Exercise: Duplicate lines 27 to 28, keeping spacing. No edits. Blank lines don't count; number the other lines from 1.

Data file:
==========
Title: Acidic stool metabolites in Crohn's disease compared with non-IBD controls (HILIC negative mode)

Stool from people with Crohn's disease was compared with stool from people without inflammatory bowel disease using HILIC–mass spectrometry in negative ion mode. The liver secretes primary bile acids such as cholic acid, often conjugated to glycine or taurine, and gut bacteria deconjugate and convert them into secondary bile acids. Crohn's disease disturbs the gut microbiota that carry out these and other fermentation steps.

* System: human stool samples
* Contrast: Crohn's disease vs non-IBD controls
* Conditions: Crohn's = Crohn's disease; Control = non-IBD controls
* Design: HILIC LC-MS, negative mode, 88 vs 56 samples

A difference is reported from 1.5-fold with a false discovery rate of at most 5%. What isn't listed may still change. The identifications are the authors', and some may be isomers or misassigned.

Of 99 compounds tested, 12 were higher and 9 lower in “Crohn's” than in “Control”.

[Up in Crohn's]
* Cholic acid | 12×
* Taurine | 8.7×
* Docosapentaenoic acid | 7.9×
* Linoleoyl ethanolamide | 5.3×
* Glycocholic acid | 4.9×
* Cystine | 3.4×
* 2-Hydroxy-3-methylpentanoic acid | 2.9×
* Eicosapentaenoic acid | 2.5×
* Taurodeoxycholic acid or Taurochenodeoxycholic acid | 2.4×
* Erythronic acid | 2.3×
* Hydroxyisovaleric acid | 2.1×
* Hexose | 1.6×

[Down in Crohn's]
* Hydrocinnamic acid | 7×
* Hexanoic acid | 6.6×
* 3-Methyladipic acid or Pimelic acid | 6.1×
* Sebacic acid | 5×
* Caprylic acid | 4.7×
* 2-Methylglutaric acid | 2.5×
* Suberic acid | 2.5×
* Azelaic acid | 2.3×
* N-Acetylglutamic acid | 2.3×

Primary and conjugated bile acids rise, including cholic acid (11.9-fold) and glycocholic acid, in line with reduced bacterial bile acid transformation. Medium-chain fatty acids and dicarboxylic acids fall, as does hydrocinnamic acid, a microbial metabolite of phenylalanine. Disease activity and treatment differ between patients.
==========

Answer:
* Caprylic acid | 4.7×
* 2-Methylglutaric acid | 2.5×